Concerned over the rising number of whitener addicts in the city, the Anti-Narcotic Cell of the city police held a meeting with whitener distributors yesterday and issued sale guidelines. Shopkeepers have now been asked to sell whitener pens instead of bottles to reduce chances of minors having access to the substance.
Deputy Commissioner of Police (economic offence wing and cyber crime) Sanjay Shinde said, “Whitener is ruining the children’s future. We recently conducted a meeting with whitener distributors in the city and issued them guidelines.”
Police Inspector Satish Devre, in-charge of Anti-Narcotic Cell, said, “All the 24 distributors and wholesalers attended the meeting. As whitener is not included in the Narcotic Drugs and Psychotropic Substances (NDPS) Act, we will be talking to public prosecutors on what action can be taken against the defaulters.”
The meeting was held after NGOs, hospitals and parents complained of the rising number of ‘whitener sniffing’ addicts in the age group of 8 to 18 years.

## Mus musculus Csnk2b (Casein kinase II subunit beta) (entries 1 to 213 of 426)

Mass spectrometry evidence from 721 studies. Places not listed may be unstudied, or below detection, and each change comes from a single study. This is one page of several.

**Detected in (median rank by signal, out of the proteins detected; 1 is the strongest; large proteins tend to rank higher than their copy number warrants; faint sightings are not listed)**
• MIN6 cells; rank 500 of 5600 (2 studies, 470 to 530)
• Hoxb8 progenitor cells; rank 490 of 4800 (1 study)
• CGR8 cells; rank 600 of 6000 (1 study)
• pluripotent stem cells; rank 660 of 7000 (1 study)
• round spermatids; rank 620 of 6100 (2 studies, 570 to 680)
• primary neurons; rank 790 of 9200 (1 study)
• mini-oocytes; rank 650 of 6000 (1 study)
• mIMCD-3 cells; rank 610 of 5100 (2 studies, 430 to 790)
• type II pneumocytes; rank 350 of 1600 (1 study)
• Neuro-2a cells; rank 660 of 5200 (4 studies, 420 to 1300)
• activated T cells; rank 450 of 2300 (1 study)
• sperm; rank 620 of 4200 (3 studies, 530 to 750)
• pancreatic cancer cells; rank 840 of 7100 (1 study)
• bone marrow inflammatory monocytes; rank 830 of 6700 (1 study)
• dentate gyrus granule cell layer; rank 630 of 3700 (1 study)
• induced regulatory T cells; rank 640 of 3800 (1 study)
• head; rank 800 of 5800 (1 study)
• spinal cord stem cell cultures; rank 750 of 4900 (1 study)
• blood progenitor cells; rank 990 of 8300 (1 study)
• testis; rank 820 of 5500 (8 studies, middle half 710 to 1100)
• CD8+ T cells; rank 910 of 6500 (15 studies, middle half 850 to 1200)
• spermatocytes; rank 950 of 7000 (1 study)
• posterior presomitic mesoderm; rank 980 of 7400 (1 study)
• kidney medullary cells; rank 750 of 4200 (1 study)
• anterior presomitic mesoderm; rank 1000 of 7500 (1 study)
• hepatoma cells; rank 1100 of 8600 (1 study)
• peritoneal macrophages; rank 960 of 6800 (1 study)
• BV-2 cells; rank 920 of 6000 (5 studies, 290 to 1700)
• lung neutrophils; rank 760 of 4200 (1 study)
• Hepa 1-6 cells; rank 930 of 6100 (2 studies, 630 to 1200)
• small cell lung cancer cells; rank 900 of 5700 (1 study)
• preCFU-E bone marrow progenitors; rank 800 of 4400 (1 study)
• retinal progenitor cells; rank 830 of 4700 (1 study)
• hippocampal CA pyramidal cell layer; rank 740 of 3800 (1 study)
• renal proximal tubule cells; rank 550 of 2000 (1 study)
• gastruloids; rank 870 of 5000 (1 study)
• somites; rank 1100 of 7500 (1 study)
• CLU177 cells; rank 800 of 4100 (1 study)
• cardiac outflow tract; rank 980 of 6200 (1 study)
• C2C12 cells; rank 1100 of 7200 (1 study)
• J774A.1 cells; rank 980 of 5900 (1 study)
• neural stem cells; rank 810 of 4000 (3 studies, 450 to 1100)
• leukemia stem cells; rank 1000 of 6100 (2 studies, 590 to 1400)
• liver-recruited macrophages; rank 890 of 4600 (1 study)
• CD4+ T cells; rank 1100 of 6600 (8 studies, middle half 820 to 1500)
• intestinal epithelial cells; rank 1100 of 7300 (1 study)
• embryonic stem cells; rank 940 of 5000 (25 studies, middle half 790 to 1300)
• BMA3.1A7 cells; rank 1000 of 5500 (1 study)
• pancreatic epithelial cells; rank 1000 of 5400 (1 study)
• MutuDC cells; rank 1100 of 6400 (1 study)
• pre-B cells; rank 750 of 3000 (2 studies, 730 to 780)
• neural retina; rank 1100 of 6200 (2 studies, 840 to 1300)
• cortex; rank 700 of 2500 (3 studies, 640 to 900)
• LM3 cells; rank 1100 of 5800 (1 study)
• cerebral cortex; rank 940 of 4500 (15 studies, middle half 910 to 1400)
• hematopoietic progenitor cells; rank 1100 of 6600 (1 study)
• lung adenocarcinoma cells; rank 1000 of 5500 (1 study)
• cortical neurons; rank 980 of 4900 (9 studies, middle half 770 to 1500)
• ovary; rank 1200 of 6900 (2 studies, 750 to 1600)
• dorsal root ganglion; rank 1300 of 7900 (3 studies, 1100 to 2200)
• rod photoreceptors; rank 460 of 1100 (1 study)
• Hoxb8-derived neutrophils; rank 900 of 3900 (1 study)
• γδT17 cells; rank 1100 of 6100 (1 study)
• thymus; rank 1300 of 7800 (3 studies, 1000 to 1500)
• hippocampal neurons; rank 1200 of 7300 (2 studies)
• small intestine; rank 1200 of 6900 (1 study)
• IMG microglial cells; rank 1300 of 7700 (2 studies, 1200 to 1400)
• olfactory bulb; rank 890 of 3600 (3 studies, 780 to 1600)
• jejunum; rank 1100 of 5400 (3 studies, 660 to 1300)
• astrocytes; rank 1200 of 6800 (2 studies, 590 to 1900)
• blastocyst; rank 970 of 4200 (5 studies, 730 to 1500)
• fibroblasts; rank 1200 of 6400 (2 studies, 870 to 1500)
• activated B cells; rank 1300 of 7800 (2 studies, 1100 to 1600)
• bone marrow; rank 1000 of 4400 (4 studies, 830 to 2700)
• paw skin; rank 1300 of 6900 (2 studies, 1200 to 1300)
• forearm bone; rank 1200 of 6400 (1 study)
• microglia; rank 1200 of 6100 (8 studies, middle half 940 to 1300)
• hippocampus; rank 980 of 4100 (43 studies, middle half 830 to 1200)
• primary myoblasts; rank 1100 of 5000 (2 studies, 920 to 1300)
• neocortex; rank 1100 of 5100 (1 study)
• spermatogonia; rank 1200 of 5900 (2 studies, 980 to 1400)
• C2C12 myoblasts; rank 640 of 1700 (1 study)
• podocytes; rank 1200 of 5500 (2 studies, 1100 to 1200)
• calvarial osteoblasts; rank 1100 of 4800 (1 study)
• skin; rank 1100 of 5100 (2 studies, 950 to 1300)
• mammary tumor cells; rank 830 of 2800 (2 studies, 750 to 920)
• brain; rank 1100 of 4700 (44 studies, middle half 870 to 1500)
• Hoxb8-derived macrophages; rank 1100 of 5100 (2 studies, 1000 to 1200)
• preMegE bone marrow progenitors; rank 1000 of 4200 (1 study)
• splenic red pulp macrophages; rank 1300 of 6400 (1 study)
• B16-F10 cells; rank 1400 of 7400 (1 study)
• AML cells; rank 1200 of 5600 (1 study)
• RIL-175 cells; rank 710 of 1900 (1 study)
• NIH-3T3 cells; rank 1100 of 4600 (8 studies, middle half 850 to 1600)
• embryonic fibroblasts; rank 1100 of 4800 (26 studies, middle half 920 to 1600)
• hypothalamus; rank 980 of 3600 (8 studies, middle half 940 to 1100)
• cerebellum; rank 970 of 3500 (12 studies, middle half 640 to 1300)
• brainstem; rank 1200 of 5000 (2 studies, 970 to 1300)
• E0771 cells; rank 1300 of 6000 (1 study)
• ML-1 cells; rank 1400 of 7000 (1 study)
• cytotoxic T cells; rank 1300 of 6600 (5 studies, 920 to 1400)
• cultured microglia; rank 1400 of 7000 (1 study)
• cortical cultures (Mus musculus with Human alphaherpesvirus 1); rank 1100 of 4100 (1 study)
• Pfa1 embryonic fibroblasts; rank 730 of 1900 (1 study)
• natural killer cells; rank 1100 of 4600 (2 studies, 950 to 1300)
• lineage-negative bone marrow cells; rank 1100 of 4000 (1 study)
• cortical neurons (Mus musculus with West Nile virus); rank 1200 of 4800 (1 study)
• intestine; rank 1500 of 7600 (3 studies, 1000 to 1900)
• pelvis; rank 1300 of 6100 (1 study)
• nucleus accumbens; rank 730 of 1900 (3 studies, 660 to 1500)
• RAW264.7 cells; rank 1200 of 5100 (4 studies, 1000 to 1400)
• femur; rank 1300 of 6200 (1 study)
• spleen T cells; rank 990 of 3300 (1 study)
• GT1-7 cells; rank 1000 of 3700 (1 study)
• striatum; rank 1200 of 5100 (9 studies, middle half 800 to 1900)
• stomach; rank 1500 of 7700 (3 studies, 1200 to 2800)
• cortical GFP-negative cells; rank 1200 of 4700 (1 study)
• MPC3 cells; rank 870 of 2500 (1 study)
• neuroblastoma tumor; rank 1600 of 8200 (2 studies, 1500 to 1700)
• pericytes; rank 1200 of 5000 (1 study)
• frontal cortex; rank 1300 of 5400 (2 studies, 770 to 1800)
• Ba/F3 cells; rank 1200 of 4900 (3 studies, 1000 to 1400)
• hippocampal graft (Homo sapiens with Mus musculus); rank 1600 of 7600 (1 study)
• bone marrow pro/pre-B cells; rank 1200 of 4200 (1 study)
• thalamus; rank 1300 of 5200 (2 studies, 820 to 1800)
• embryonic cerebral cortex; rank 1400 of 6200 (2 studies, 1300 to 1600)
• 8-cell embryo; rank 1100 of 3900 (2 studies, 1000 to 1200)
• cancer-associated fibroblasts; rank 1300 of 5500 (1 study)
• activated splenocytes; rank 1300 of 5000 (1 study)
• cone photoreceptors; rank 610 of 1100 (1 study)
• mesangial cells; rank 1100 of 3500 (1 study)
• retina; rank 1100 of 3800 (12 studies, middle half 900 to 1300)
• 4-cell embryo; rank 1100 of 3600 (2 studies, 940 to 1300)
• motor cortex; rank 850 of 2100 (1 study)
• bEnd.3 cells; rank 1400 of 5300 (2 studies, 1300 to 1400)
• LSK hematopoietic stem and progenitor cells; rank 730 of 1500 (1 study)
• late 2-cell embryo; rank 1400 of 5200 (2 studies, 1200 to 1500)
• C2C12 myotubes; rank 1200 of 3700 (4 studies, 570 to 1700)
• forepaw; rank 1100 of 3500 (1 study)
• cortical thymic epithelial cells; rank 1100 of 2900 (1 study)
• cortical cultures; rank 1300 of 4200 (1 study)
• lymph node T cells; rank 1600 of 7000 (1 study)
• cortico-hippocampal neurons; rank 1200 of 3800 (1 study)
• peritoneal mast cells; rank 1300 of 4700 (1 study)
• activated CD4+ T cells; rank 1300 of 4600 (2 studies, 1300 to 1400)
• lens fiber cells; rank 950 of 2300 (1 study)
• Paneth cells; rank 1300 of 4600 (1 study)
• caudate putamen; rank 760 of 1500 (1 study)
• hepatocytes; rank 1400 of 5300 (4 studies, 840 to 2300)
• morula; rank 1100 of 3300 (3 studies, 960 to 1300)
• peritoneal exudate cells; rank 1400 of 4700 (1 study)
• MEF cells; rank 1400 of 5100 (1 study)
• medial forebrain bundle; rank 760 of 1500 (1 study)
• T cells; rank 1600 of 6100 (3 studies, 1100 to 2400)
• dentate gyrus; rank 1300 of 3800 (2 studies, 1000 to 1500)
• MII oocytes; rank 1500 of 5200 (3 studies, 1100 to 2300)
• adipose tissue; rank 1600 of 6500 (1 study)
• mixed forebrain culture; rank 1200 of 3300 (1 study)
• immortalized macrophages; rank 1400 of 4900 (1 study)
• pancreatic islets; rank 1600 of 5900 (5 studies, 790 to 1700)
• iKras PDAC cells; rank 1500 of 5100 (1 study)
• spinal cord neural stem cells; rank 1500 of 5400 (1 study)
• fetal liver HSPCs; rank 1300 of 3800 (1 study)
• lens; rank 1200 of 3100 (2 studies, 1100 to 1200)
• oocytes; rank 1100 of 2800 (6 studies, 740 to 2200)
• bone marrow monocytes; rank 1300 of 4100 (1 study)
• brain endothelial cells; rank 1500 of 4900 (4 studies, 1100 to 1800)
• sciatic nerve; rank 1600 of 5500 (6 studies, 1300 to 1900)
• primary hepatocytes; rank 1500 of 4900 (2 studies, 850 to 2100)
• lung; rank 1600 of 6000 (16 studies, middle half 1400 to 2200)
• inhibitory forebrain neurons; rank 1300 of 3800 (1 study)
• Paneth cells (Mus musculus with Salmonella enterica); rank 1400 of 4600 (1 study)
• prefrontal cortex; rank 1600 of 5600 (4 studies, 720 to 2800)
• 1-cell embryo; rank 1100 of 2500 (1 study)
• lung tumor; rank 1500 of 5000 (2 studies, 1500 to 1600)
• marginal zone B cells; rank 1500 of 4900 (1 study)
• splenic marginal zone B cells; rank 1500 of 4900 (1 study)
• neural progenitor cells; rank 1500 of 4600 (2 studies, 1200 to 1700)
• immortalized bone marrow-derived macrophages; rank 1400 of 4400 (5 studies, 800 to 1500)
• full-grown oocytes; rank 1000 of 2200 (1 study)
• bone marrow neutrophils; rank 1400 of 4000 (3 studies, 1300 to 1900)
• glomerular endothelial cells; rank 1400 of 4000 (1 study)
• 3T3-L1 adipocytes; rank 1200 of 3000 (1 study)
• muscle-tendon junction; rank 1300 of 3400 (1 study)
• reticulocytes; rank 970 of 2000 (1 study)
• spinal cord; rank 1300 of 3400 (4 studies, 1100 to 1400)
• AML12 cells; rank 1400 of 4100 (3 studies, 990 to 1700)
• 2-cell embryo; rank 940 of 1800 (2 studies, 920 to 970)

Experts caution that if a child is making too many mistakes while doing homework and using whitener too frequently, then it is probably time you sit up and take note. The child may be addicted to the solution and it’s diluter, which is a silent but rapidly growing addictive item among adolescents.
“The students pour the whitener on a handkerchief and use it as an inhalant. They also apply it on their nails and lick it. It gives a sudden kick when it reaches the lungs,” Ajay Dudhane, founder-president of city-based Anandvan De Addiction Centre, said.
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